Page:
Stocks Begin Friday in Red



Stocks in Toronto retreated in the first hour, but were set for weekly gains, as domestic economic data raised hopes of a soft landing, while materials sector slid as prices of most commodities retreated with a strengthening U.S. dollar.

The TSX Composite backed off 29.32 points, to begin the week’s last session at 22,057.94.

The Canadian dollar gave back 0.24 cents to 73.68 cents U.S.

In domestic company news, activist hedge fund Starboard Value said on Thursday it had nominated three candidates to join the board of Canadian utility Algonquin Power & Utilities Corp. Algonquin shares advanced 16 cents, or 1.9%, to $8.38.

Meanwhile, BMO Global Asset Management said on Friday it had partnered with U.S. private equity firm Carlyle Group to broaden access to private markets for Canadian investors. Shares in “The First Canadian Bank” let go of 20 cents to $130.30.

On the economic slate, Statistics Canada says retail trade in January decreased 0.3% to $67.0 billion. Sales were down in three of nine subsectors and were led by decreases at motor vehicle and parts dealers, while new housing prices edged up 0.1% month over month in February.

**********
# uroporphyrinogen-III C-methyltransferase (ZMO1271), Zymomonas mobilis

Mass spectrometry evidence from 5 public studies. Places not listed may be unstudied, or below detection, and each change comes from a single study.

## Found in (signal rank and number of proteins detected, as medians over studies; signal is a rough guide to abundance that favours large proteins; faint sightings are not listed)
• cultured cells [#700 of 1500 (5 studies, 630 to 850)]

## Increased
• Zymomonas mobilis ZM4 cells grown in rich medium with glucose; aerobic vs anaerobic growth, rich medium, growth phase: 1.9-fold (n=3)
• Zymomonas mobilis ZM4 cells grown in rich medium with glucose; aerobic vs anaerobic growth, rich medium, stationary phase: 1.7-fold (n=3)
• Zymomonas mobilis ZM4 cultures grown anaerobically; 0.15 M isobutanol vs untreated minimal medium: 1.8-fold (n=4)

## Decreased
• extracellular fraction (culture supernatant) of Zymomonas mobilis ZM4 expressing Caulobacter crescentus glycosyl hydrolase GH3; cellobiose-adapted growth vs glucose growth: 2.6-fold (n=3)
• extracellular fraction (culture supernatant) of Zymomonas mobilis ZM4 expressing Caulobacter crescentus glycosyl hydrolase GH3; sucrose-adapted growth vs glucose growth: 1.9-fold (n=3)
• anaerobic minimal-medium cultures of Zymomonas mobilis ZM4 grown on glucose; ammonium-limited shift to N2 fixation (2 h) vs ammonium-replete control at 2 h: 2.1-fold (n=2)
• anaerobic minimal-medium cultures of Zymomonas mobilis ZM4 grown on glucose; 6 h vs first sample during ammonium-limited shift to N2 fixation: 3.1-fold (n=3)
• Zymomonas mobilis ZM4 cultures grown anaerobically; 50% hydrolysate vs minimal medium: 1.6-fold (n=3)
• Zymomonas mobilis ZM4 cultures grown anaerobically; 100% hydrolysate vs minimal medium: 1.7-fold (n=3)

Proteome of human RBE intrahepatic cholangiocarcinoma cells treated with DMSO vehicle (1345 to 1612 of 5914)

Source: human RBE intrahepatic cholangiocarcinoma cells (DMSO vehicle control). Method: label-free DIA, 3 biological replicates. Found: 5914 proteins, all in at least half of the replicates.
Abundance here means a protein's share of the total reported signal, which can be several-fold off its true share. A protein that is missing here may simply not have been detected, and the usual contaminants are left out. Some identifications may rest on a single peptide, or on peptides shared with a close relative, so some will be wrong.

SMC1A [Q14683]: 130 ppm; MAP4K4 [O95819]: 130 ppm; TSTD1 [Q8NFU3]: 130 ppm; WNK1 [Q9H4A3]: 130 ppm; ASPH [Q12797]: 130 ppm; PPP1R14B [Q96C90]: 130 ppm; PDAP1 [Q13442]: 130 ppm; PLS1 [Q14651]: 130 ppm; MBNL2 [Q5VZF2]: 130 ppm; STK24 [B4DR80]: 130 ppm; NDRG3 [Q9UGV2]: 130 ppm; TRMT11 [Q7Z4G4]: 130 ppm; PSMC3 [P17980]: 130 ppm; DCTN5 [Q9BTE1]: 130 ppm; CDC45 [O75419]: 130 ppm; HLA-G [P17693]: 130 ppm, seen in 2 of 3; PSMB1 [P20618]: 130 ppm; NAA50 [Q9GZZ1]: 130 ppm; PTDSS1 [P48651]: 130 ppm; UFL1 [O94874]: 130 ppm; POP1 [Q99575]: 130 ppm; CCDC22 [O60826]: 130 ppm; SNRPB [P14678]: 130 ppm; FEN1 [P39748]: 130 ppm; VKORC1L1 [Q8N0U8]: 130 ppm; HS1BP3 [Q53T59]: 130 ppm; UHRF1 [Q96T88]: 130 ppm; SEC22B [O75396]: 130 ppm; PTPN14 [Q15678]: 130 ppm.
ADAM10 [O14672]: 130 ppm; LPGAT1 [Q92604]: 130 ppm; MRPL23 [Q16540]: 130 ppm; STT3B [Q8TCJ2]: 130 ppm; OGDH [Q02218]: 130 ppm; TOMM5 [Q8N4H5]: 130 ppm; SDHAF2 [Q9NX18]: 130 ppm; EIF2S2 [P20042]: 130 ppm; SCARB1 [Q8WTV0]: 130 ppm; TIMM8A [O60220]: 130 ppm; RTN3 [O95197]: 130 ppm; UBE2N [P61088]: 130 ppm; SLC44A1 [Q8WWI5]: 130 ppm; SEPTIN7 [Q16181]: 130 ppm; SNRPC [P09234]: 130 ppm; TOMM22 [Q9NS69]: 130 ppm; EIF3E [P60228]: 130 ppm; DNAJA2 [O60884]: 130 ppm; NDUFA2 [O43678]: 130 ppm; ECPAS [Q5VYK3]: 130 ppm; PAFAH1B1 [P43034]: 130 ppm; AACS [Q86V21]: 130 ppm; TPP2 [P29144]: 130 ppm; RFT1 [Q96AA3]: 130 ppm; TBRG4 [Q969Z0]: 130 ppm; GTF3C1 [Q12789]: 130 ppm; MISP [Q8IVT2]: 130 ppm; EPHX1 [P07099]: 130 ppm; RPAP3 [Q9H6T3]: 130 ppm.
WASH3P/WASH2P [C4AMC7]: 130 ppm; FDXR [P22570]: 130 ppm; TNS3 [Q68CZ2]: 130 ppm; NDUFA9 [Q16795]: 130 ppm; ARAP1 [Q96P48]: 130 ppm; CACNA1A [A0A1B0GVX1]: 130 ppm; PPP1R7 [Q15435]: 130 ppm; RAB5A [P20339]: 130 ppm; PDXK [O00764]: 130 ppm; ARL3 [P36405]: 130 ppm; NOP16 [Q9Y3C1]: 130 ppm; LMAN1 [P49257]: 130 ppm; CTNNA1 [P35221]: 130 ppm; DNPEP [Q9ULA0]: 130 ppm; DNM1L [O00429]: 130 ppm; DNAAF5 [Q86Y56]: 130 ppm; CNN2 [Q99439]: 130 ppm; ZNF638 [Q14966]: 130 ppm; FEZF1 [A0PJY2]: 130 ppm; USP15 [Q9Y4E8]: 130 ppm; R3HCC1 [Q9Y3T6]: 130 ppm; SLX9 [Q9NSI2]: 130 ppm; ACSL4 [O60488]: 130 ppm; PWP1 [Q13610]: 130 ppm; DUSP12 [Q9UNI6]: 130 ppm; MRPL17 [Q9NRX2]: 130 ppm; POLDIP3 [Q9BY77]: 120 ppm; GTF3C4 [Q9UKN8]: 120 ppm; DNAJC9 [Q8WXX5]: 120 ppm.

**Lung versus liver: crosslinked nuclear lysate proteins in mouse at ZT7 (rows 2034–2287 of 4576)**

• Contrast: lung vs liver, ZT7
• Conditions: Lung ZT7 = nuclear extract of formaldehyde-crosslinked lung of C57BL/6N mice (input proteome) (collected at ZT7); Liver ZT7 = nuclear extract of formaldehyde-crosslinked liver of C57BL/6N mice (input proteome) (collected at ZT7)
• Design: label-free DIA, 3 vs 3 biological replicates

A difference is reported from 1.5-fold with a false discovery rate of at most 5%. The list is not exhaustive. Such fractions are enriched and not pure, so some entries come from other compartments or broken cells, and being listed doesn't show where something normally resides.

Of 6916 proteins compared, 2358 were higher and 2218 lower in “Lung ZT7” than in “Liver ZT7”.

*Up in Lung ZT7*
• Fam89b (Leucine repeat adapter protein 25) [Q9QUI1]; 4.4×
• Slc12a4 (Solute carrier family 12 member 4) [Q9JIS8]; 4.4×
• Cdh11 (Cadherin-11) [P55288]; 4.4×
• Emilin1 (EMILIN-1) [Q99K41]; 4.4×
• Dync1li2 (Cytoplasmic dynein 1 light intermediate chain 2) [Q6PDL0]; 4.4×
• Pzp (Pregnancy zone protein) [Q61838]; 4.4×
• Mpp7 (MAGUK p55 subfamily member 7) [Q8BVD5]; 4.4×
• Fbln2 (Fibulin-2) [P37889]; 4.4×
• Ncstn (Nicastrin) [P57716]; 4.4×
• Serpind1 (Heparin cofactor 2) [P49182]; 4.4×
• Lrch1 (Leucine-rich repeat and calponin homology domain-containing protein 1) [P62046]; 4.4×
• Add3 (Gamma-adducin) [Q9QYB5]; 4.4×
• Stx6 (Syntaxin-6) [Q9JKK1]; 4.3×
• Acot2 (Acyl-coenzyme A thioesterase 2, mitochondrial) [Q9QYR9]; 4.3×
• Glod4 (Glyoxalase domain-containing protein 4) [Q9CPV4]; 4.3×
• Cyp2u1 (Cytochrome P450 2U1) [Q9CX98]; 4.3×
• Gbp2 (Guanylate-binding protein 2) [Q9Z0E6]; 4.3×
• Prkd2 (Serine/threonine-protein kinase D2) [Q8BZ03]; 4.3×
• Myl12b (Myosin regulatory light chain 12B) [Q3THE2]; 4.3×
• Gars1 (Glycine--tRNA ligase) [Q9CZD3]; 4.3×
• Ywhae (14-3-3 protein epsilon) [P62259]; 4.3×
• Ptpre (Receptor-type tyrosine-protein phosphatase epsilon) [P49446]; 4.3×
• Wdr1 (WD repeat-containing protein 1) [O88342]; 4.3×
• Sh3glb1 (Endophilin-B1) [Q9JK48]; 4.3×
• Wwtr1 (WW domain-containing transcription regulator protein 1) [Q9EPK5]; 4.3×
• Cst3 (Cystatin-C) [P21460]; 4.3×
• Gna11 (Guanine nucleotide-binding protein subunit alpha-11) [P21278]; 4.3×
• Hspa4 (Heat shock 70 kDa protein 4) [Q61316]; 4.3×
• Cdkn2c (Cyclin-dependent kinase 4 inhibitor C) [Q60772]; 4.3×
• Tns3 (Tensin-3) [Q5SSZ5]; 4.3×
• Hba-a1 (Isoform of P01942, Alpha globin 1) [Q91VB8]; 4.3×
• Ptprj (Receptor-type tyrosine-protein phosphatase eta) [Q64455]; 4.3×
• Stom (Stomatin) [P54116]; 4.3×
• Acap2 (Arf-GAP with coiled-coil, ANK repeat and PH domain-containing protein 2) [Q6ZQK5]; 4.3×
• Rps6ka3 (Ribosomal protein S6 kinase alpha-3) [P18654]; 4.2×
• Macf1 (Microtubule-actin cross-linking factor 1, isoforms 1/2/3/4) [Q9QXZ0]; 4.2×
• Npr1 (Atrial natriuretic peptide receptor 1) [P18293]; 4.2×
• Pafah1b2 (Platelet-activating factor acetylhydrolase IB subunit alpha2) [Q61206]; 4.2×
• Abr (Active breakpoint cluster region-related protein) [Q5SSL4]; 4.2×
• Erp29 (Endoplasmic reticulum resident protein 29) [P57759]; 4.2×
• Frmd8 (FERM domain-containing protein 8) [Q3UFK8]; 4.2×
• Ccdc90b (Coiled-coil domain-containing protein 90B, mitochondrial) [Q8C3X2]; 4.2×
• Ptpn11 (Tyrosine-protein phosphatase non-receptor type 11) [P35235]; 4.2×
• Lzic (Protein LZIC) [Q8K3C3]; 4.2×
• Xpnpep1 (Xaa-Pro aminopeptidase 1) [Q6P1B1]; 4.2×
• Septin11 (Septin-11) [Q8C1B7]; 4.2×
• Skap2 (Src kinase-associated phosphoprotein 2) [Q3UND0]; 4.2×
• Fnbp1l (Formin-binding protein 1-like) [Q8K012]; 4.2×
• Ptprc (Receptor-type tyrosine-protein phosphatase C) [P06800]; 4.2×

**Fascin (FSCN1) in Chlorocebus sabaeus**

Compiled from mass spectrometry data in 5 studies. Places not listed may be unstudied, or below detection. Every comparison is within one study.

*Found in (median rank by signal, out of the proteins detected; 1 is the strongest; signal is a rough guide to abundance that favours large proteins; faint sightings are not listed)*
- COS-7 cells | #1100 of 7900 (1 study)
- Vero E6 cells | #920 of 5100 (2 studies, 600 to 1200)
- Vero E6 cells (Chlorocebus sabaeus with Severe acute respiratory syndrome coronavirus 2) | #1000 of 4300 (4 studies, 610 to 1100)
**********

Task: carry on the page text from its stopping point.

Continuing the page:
ON BAYSTREET

The TSX Venture Exchange dropped 2.44 points to 550.73.

All but three of the 12 TSX subgroups were pointing lower, as communications dipped 0.6%, while information technology and consumer discretionary each fell 0.5%.

The three gainers were health-care, ballooning 3.1%, while gold brightened 0.3%, and utilities inched up 0.1%.

ON WALLSTREET

Stocks slipped on Friday, but the major averages headed for a winning week and the Dow Jones Industrial Average barreled toward its best week of the year.

The 30-stock index slipped 119.59 points to 39,661.78.

The S&P 500 index staggered 4.41 points to 5,241.52,

The NASDAQ fell 14.39 points to 16,387.44.

FedEx rose more than 8% after posting adjusted earnings that beat analyst estimates, while Nike sank 8% on disappointing guidance and slowing China sales. Lululemon slid 18% on weak guidance and slowing growth in North America, and headed for its worst day since March 2020.

All three major averages are tracking for healthy gains this week, with the S&P 500 on pace for a 2.4% pop and the NASDAQ rising 2.6%. The Dow is the outperformer of the three, up 2.7% through Thursday’s close and on pace for its best week since December.

Prices for the 10-year Treasury were higher, lowering yields to 4.22% at Thursday’s 4.27%.

Oil prices stuttered 41 cents to $80.66 U.S. a barrel.

Gold prices sank nine dollars to $2,175.70.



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